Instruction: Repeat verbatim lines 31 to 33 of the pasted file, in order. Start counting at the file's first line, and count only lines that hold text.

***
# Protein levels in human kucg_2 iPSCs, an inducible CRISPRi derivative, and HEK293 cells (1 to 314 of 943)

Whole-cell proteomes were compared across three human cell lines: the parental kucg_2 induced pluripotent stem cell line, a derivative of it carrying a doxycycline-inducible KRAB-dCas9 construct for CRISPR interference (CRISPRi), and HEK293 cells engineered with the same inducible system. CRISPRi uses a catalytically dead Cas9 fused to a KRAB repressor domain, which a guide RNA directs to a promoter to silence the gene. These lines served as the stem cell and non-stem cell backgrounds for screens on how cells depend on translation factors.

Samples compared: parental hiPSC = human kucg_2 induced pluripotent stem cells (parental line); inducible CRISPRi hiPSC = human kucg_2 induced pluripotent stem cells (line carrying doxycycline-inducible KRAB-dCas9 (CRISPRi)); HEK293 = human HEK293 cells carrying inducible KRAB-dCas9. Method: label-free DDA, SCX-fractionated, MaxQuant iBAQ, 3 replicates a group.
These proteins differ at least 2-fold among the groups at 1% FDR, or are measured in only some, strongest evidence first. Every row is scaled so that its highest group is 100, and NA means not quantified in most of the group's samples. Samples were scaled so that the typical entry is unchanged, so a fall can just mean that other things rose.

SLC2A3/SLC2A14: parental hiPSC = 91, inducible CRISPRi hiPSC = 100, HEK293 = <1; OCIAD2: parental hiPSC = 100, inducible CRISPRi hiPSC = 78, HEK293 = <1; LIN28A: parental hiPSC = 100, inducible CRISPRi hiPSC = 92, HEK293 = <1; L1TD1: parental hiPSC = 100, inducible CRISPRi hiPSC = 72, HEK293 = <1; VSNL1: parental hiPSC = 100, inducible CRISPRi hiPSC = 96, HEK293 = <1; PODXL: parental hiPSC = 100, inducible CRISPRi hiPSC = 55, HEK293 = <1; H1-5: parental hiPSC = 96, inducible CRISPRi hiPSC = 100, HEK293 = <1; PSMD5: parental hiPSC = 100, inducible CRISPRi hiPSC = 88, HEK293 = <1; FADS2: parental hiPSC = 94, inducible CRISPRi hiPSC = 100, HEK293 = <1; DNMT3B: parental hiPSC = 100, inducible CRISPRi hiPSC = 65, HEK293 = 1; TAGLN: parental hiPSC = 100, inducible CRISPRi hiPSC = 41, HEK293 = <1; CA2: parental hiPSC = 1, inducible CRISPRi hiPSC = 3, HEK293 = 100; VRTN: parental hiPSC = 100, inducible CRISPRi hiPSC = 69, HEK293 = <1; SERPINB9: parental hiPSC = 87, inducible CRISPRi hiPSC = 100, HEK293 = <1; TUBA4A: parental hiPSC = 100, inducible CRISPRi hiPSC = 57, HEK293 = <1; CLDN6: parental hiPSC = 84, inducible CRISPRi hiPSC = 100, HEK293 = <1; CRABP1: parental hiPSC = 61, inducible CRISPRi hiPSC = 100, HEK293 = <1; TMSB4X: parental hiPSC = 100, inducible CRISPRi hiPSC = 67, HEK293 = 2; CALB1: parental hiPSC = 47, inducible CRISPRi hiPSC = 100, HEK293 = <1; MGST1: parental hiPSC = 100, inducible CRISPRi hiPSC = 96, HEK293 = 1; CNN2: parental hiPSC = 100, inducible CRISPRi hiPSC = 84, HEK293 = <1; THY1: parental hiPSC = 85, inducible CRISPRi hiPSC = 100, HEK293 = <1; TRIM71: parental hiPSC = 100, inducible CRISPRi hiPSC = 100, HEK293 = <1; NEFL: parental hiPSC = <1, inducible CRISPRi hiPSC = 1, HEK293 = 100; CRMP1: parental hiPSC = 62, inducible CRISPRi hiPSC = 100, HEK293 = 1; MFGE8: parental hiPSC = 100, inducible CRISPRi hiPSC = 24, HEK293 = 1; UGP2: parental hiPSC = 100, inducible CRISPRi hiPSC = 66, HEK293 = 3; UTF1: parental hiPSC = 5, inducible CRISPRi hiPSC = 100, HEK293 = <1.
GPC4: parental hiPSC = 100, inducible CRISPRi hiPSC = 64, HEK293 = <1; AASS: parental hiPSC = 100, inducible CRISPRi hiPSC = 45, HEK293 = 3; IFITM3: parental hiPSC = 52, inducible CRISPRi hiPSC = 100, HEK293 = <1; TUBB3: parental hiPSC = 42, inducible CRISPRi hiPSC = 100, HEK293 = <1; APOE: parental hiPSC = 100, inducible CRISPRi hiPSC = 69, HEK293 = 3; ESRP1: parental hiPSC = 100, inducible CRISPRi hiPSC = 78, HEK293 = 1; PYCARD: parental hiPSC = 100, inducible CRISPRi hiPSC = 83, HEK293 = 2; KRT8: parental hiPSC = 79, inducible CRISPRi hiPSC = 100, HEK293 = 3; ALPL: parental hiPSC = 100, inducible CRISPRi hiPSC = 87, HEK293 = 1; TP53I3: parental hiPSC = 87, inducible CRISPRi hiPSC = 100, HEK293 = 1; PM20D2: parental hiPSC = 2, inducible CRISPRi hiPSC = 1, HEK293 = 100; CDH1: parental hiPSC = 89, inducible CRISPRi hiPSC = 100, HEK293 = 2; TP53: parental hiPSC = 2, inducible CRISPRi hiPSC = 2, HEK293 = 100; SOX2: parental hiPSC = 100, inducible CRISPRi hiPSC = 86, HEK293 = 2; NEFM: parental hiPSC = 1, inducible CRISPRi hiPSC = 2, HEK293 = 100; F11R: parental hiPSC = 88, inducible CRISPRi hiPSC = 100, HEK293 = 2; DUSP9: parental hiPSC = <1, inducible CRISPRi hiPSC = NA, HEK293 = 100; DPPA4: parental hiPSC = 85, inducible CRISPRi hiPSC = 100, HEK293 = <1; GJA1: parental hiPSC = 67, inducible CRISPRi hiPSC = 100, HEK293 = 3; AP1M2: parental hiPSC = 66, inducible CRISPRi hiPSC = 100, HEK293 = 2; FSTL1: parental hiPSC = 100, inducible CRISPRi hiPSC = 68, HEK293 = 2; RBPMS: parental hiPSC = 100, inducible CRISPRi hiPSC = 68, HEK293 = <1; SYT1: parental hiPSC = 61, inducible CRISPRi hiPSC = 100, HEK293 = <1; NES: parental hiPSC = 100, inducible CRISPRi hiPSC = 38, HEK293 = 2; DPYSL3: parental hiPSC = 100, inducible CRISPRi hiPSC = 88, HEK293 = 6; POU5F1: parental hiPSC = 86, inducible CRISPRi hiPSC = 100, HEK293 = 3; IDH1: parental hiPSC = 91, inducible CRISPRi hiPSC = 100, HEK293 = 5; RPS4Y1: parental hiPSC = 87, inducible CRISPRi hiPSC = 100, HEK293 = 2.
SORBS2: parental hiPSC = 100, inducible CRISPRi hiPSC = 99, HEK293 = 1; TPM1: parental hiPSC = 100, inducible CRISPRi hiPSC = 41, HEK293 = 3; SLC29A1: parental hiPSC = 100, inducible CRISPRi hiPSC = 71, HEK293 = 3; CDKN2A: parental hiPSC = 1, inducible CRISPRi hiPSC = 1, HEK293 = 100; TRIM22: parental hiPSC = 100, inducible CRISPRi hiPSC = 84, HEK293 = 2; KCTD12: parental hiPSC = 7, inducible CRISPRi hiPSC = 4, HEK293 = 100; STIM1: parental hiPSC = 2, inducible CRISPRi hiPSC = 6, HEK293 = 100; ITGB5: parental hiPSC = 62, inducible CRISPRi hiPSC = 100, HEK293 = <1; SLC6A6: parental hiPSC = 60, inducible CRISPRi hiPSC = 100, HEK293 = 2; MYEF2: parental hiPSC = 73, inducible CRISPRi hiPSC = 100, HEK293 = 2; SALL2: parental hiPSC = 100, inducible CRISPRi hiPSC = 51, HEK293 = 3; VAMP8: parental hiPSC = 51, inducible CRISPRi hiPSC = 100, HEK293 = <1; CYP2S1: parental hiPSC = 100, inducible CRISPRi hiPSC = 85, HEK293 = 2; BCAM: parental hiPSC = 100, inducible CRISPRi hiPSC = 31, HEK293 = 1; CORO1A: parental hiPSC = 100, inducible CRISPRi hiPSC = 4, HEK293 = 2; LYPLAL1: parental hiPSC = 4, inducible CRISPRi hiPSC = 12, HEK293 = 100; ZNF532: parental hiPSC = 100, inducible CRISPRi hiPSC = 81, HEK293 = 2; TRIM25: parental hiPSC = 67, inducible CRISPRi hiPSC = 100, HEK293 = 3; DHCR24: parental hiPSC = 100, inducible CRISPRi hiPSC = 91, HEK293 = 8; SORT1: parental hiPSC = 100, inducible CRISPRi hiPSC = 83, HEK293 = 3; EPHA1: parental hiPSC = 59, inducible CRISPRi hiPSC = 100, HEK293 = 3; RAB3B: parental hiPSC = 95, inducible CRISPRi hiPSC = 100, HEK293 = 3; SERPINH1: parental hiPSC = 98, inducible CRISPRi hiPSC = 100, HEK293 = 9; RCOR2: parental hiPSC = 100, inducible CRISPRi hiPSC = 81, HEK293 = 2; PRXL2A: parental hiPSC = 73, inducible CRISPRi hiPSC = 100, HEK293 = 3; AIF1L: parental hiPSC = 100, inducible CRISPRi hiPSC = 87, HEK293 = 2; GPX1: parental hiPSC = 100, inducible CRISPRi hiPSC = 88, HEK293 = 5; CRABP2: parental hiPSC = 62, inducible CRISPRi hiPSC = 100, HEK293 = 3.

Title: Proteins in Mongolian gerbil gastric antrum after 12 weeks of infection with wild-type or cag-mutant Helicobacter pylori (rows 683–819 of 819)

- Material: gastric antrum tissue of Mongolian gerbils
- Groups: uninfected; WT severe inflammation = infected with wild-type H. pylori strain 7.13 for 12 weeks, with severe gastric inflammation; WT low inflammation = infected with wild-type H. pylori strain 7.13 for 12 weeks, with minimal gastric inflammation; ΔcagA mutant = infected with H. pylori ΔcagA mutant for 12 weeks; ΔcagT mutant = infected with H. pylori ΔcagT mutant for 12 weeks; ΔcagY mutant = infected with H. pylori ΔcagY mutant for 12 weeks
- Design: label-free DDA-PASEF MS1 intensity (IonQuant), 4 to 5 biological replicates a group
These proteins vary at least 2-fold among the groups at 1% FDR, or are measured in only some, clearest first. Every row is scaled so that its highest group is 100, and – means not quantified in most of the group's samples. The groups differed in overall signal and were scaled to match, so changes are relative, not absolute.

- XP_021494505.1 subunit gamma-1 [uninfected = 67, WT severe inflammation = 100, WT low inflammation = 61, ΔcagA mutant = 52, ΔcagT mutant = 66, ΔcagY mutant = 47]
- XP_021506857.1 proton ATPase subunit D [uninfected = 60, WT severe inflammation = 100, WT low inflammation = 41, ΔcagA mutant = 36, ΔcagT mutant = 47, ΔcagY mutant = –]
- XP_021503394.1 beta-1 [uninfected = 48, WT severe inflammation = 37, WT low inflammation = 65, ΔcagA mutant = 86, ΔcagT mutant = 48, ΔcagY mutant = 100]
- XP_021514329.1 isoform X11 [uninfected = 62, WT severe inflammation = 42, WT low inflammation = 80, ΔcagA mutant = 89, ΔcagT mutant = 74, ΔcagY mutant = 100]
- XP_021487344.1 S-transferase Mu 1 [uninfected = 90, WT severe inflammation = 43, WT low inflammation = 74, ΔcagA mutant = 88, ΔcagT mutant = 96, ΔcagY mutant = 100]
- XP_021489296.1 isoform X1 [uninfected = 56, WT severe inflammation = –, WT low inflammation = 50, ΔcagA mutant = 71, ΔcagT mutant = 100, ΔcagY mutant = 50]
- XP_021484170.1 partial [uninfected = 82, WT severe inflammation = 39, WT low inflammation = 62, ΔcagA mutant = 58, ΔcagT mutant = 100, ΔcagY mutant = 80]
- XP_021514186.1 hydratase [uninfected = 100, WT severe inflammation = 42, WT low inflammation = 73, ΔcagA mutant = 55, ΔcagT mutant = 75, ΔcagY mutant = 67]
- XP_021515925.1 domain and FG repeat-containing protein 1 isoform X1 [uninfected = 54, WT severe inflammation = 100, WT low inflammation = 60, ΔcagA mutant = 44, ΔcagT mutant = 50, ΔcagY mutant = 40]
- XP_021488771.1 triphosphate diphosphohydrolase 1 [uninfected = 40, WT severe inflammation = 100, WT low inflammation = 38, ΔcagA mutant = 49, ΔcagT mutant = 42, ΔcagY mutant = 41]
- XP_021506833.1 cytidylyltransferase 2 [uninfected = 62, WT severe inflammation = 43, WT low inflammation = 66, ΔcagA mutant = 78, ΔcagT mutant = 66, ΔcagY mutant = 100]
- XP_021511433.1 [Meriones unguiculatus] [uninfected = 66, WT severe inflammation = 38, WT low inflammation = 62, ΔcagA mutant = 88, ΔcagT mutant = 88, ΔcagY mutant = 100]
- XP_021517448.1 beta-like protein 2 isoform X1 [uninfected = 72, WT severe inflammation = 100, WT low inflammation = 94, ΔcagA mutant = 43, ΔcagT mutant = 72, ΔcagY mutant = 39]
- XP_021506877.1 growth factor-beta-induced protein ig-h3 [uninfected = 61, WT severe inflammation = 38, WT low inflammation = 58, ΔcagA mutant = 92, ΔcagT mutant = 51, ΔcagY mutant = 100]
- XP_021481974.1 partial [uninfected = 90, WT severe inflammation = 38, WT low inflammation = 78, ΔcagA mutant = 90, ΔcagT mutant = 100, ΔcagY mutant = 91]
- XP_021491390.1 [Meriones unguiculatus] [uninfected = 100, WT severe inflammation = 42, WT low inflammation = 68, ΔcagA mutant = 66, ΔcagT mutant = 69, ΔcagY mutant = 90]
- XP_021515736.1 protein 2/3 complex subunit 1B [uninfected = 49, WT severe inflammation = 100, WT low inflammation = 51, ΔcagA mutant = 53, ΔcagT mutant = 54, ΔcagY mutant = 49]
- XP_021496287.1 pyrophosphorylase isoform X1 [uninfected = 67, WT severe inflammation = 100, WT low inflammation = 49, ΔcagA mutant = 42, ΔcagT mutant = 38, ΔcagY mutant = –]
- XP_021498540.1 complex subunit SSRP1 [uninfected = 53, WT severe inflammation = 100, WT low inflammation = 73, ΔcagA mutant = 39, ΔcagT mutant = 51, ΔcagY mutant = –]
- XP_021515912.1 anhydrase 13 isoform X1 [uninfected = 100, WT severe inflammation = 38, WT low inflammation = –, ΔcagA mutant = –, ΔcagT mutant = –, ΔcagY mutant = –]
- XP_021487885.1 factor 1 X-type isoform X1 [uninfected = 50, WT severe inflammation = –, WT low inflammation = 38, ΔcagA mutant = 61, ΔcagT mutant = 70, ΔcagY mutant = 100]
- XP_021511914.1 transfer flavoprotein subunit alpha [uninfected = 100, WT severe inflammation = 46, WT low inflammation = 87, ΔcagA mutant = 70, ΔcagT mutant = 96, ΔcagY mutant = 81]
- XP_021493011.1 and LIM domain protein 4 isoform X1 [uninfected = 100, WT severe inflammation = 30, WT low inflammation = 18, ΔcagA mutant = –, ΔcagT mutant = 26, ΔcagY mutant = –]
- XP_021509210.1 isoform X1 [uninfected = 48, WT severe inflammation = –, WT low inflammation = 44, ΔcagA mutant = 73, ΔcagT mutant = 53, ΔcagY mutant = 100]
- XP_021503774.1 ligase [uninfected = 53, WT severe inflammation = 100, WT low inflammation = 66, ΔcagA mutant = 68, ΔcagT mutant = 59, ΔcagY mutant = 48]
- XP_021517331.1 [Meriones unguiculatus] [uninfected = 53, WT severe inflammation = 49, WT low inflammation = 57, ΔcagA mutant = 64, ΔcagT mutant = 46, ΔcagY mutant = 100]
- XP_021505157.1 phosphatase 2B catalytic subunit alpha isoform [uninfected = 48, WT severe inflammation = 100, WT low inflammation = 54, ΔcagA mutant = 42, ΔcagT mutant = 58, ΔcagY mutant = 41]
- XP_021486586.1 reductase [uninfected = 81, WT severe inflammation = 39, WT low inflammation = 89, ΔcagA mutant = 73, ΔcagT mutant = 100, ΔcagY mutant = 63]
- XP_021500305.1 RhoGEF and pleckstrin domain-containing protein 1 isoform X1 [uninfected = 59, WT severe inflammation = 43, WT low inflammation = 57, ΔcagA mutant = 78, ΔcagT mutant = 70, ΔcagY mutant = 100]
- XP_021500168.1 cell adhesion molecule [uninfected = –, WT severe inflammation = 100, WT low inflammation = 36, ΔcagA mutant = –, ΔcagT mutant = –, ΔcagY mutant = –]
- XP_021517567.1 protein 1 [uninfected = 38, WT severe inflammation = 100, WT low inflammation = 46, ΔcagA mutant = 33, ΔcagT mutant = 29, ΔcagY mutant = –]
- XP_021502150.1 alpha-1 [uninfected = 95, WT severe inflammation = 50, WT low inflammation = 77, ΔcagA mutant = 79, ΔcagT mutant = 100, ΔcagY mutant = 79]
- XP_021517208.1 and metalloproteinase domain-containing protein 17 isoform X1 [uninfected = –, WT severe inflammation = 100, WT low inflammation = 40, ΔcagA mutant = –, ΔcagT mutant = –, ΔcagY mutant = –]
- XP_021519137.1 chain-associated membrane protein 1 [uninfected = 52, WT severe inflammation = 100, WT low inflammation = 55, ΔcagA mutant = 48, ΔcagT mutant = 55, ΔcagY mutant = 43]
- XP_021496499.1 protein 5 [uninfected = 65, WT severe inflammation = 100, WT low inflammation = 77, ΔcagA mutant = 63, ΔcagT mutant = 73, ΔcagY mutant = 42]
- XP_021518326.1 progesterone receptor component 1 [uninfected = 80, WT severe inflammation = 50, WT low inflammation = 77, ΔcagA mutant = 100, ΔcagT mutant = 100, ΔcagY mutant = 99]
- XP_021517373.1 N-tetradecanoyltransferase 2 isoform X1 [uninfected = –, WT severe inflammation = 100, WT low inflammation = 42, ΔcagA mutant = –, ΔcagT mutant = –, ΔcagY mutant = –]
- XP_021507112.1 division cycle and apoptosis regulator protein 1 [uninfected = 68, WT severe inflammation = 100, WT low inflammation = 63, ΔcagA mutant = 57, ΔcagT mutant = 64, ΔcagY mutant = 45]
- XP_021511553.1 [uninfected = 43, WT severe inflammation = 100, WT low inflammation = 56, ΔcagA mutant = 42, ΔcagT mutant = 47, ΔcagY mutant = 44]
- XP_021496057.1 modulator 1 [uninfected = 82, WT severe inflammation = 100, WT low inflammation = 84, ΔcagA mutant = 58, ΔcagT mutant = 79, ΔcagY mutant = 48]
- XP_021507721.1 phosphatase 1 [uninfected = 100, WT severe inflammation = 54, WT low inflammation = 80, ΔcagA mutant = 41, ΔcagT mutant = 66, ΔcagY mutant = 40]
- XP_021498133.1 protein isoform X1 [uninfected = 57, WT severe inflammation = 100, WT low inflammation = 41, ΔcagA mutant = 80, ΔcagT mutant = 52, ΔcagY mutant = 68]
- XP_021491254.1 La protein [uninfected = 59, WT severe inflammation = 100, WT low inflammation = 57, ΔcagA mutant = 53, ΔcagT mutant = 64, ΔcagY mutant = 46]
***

- XP_021498540.1 complex subunit SSRP1 [uninfected = 53, WT severe inflammation = 100, WT low inflammation = 73, ΔcagA mutant = 39, ΔcagT mutant = 51, ΔcagY mutant = –]
- XP_021515912.1 anhydrase 13 isoform X1 [uninfected = 100, WT severe inflammation = 38, WT low inflammation = –, ΔcagA mutant = –, ΔcagT mutant = –, ΔcagY mutant = –]
- XP_021487885.1 factor 1 X-type isoform X1 [uninfected = 50, WT severe inflammation = –, WT low inflammation = 38, ΔcagA mutant = 61, ΔcagT mutant = 70, ΔcagY mutant = 100]